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ATP Finals — The Semifinal Measuring Stick

Matt Zemek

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Danielle Parhizkaran - USA TODAY SPORTS

We know that Novak Djokovic and Roger Federer have won a lot of ATP Finals (formerly the Tennis Masters Cup). We know Rafael Nadal has never won this tournament. Championships obviously — and appropriately — receive more attention than runner-up or semifinal finishes.

Yet, let’s not ignore the importance and value of making the semifinals and finals of important tournaments. This is something I have emphasized throughout the Golden Era of men’s professional tennis: You can play great tournaments and not lift the trophy. Playing great — or achieving an important result even if one’s level of form isn’t stellar — ought to matter for the competitors who didn’t win first place.

With that in mind, the ATP Finals — whose level of significance will always be debated among tennis fans — offer a fascinating portrait of how each season’s best male tennis players handle the unique format.

Whether you assign a considerable amount of importance to this event or not, it remains that the ATP Finals represent a showcase ostensibly meant to pit the best against the best. The champion stands alone at these events, but for the field as a whole, the main goal is to get through the three round-robin matches and qualify for the semifinals. For Federer and Djokovic, winning the title is the expectation, and making the final is the minimum goal in London. In years when Rafael Nadal was healthy, making the final represented a strong tournament for him. He frankly needed to face someone other than Djokovic or Federer to feel good about his chances.

On a broader level, however, the goal of any non-Big 3 player since the start of this Golden Era in 2003 (when Federer first rose to prominence and dominance) has been to make the semifinals. One could carve out a few specific exceptions: In 2016, Andy Murray’s goal was to win the ATP Finals and secure year-end No. 1, which he did. Generally, though, if you have not been a member of the ATP’s tremendous trio — the Holy Triad in the parlance of tennis commentator Juan Jose Vallejo — your goal in London (previously in Shanghai or Houston) has been to make the semifinals.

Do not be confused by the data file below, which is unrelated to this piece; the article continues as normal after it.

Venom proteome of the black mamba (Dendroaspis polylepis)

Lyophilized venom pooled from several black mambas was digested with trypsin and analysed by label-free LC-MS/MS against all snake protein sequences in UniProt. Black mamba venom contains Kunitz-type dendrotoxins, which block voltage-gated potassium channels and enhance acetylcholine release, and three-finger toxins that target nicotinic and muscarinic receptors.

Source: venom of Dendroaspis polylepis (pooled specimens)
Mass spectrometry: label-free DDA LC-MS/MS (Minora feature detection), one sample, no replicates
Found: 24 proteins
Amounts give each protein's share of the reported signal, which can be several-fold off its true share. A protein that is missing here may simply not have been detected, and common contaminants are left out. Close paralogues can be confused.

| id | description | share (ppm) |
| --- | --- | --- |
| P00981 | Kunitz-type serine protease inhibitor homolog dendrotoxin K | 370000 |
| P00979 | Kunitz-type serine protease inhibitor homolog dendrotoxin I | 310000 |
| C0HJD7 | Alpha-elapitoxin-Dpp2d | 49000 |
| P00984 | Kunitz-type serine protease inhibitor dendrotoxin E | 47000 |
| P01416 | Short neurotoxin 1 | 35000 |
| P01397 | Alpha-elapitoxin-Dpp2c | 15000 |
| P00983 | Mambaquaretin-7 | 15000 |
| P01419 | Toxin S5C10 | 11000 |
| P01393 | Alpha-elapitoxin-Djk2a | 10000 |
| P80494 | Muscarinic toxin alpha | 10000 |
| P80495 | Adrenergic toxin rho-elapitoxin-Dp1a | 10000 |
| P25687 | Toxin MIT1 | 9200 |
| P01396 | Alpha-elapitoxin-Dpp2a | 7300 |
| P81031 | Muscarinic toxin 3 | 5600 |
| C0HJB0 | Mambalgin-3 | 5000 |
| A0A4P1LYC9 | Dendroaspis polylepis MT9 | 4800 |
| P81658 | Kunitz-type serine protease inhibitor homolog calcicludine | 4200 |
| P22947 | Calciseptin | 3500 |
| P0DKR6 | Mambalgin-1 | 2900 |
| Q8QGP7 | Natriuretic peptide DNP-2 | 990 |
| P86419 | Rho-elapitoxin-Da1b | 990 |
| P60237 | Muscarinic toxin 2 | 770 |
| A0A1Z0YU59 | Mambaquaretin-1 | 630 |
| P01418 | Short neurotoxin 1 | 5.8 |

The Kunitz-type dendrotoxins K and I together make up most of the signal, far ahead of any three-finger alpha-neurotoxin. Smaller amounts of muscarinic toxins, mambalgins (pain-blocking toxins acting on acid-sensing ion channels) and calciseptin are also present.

That achievement means that in a gathering of the best, you have been able to rise to the higher tier. No one should expect non-Big 3 players to win championships at the ATP Finals, but one should expect semifinals on a reasonable amount of occasions, especially in years when one or more members of the Big 3 are absent, as has been the case for the past few tennis seasons.

So, with this prelude now completed, let’s consider some facts about the ATP Finals since the arrival of Federer as a top-tier force in 2003. All of these facts are filtered through the lens of the semifinal measuring stick, and to be more precise, they all refer to players who played in the ATP Finals at least once:

— Marin Cilic has NEVER made an ATP Finals semifinal.

— Gilles Simon has made an ATP Finals semifinal.

— Tomas Berdych and Andy Roddick both played six ATP Finals and never got past the semifinals.

— Berdych made only one semifinal in his six appearances. Roddick made three.

— Berdych and Jo-Wilfried Tsonga both made the semifinals exactly once. They met in the 2011 semifinals, with Tsonga winning.

— Kei Nishikori has made the semifinals twice, one instance being in 2016 when Federer and Nadal didn’t play.

— Nikolay Davydenko made three semifinals in five appearances and went 2-1 in those three semis.

— David Nalbandian made two semifinals in three appearances.

— David Ferrer made two semifinals in seven appearances.

— Stan Wawrinka made three semifinals in four appearances.

— Juan Martin del Potro made two semifinals in four appearances. This would have been his fifth ATP Finals, but he pulled out due to injury.

— Gaston Gaudio made an ATP Finals semifinal, while Fernando Gonzalez did not.

— Robin Soderling made a semifinal, while Ivan Ljubicic did not.

— Milos Raonic made a semifinal, Fernando Verdasco did not.

— James Blake made a semifinal, Gael Monfils did not.

— Andy Murray has reached four semifinals.

— Rafael Nadal has made five semifinals, keeping in mind that he qualified for the ATP Finals on six other occasions but wasn’t healthy enough to play. He withdrew from the 2017 event as well.

— Novak Djokovic has reached seven semifinals.

— Roger Federer has notched 14 semifinal berths, missing the semis only once in 15 appearances, in 2008.

Matt Zemek is the co-editor of Tennis With An Accent with Saqib Ali. Matt is the lead writer for the site and helps Saqib with the TWAA podcast, produced by Radio Influence at radioinfluence.com. Matt has written professionally about men's and women's tennis since 2014 for multiple outlets: Comeback Media, FanRagSports, and independently at Patreon, where he maintains a tennis site. You can reach Matt by e-mail: mzemek@hotmail.com. You can find him on Twitter at @mzemek.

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